Alma Evers, who has coached pupils through Oxbridge entrance and taught at top-performing King Edward VI girls' school in Handsworth, Birmingham, was marking for the AQA exam board.
She was told to expect 212 poetry and drama AS scripts but only 35 arrived. Weeks later another 50 were delivered without an accompanying letter or mark sheets.
She asked repeatedly for the sheets and eventually received lists of hundreds of names. "I had 17 sheets to wade through with 238 candidates on them, although the cover sheet said it was 253. A list of 12 centres was included but I had received scripts from just six."
After complaining to the exam board she was sent more incorrect lists. Now she says she is unlikely to mark exam scripts again.
"It is scandalous to think that there is such a lack of professionalism in an organisation with power over the future of thousands of 18-year-olds. No wonder it is hard to recruit examiners."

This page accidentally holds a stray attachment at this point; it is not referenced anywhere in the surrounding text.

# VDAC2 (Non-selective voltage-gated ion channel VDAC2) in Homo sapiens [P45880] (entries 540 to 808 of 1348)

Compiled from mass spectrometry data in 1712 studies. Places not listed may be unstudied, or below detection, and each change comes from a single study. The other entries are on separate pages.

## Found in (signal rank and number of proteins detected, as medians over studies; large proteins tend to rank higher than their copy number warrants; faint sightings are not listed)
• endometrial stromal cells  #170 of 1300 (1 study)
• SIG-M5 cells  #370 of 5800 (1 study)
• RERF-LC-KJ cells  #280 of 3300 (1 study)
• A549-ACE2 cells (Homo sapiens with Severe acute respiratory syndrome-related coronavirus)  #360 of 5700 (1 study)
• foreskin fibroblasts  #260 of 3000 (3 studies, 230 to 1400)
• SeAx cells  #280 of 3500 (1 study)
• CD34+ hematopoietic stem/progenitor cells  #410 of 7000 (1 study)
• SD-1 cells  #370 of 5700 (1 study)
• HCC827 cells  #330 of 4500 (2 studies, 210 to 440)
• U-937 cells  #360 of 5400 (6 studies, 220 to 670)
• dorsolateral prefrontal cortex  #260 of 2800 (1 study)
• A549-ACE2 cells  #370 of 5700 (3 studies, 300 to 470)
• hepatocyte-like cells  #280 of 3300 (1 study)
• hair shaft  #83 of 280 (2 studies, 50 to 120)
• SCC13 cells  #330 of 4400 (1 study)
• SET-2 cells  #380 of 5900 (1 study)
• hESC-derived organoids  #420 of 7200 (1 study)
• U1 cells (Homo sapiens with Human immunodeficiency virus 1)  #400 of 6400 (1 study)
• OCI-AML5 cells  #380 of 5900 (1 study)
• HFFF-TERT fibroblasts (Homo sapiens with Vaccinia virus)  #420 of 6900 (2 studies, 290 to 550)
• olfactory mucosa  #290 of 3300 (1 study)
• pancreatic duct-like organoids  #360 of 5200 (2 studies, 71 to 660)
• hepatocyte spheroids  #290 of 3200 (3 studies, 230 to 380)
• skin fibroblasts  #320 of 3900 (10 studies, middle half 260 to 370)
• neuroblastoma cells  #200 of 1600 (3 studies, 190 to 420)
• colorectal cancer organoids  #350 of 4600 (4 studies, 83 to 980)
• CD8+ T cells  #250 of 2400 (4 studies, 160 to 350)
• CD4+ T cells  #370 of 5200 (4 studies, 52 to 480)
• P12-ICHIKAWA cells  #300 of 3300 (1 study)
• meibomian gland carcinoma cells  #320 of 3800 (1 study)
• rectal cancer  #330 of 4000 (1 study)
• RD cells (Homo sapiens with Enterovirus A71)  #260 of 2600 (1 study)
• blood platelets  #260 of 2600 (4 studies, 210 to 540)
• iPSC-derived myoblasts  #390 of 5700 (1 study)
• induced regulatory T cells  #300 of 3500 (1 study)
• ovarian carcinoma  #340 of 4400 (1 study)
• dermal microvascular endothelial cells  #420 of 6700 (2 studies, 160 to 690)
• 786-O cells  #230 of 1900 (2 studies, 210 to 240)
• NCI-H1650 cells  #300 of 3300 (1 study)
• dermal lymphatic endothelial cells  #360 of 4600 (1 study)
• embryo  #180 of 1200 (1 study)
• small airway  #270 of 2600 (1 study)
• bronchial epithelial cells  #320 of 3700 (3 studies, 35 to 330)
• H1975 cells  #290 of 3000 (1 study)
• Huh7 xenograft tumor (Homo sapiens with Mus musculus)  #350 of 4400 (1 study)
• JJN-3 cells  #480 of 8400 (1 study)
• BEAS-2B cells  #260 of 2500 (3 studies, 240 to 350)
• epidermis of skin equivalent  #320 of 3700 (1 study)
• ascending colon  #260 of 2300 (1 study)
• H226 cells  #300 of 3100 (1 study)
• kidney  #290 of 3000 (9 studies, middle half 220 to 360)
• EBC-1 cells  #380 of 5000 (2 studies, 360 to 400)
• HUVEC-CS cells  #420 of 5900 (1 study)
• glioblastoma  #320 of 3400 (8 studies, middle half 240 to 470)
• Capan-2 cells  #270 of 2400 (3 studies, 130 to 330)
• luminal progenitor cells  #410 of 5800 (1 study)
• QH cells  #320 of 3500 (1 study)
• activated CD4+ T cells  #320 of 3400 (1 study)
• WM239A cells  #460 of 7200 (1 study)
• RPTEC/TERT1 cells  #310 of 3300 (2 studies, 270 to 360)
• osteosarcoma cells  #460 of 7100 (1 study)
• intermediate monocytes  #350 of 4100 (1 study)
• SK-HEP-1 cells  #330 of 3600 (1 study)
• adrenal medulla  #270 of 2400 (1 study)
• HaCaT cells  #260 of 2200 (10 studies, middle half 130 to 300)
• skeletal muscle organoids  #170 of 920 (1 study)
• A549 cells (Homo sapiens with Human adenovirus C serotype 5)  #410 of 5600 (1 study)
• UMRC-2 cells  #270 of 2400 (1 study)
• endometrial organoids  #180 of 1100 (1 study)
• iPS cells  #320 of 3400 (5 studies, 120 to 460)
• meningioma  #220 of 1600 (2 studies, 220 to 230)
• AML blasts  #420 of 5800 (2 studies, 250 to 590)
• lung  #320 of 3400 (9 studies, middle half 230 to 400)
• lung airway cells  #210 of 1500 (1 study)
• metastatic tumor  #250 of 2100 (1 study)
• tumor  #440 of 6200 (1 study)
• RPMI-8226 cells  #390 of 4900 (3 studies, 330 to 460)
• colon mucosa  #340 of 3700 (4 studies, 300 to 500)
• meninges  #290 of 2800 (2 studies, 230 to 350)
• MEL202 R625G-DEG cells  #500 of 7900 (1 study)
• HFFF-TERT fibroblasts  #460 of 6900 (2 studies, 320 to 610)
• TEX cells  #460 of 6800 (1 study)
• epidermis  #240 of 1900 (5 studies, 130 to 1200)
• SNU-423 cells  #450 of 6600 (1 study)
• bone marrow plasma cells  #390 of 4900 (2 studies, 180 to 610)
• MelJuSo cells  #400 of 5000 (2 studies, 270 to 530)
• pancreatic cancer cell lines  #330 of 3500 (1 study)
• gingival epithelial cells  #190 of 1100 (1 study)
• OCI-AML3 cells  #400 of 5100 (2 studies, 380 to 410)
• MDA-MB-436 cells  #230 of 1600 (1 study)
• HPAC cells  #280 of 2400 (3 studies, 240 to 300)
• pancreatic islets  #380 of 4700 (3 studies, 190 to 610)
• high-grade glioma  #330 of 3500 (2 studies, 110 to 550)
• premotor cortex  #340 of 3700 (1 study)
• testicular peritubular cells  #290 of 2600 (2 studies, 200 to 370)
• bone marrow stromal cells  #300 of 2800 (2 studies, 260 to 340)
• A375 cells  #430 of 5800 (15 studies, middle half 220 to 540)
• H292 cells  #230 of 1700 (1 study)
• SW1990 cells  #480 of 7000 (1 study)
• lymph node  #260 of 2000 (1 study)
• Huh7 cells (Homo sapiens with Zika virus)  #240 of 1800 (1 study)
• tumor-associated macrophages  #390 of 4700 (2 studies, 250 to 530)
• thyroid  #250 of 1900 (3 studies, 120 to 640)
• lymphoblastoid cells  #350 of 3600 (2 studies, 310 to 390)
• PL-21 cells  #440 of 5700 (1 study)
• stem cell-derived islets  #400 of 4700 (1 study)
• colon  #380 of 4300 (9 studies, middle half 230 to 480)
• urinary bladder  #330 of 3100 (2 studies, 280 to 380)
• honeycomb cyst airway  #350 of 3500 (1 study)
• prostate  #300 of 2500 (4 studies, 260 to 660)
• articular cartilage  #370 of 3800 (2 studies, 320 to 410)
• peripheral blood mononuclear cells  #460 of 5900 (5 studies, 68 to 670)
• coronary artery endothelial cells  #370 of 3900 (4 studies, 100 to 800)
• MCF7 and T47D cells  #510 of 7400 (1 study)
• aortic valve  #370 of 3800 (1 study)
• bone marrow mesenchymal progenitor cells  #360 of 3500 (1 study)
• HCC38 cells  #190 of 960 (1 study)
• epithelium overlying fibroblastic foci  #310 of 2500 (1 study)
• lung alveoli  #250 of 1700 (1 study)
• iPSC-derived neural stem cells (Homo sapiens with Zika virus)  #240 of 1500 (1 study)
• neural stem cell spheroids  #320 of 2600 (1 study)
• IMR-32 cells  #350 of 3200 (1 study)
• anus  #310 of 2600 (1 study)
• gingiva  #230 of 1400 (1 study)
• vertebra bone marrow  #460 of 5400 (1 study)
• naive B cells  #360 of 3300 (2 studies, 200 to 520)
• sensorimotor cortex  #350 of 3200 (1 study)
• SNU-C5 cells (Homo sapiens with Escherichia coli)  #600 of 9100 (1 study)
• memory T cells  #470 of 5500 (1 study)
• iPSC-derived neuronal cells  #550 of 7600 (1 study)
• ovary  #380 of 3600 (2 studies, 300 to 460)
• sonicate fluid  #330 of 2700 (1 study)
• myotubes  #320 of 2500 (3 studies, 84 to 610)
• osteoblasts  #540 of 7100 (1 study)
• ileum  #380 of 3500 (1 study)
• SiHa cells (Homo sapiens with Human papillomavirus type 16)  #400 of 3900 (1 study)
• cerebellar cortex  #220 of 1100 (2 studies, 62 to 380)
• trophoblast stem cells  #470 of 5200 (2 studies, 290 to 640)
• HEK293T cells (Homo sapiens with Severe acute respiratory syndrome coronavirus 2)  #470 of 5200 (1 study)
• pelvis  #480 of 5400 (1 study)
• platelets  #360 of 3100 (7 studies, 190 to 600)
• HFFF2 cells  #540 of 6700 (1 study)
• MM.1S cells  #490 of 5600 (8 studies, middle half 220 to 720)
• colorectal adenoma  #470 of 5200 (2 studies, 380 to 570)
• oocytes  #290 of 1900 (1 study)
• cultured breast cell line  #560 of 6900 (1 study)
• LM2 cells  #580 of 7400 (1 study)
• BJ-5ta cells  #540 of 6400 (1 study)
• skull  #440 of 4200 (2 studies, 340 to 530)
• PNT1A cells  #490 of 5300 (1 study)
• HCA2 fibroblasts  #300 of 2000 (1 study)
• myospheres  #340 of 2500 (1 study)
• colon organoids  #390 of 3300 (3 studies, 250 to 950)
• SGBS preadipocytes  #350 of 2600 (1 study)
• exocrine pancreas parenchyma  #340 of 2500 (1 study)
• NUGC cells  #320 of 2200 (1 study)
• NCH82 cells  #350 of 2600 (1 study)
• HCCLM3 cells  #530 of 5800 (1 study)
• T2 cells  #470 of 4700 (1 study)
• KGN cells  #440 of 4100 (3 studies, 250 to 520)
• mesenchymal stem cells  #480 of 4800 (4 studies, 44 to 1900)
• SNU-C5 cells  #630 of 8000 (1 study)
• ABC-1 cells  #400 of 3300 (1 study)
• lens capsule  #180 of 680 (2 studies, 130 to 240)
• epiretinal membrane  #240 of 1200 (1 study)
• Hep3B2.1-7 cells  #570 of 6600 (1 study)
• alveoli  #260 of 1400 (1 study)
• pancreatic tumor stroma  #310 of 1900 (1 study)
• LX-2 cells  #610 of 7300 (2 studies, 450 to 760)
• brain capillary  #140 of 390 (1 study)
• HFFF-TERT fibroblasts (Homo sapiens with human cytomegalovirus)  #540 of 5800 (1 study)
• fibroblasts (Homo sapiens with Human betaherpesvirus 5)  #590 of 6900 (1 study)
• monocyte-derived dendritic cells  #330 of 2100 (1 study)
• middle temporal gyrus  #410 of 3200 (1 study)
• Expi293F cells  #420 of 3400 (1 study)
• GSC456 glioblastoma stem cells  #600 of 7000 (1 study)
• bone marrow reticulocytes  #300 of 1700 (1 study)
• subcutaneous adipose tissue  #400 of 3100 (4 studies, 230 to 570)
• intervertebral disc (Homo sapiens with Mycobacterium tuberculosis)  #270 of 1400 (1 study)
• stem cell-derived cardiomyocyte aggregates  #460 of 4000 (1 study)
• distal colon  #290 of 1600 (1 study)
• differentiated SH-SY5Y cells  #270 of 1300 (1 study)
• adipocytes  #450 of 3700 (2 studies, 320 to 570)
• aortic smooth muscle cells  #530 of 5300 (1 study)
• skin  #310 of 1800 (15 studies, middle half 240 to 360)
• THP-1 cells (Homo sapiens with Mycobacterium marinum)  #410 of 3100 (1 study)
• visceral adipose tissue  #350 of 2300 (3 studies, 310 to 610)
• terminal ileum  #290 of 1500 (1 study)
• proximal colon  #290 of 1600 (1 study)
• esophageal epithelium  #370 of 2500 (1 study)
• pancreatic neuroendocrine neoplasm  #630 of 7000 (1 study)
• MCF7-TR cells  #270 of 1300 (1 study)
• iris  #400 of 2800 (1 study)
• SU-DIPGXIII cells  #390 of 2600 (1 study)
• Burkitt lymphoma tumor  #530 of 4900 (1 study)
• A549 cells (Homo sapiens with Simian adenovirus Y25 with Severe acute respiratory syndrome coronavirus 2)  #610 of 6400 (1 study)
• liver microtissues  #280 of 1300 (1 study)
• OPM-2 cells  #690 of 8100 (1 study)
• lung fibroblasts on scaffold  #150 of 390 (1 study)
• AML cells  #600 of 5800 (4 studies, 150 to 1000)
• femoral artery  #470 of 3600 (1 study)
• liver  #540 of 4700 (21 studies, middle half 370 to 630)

Ms Evers added: "I followed the marking guidelines as closely as possible but if it had been students' work I was looking at in school, I would have marked very differently."
George Turnbull, AQA spokesman, said: "Teachers have to set aside personal views and apply the same rules for marking.
"It would seem that in terms of administration we have fallen short of our usual high standards. We apologise to Ms Evers and will look into her complaints."
AQA was heavily criticised this summer for estimating the grades of 2,000 A-level pupils because it did not have enough markers to check papers.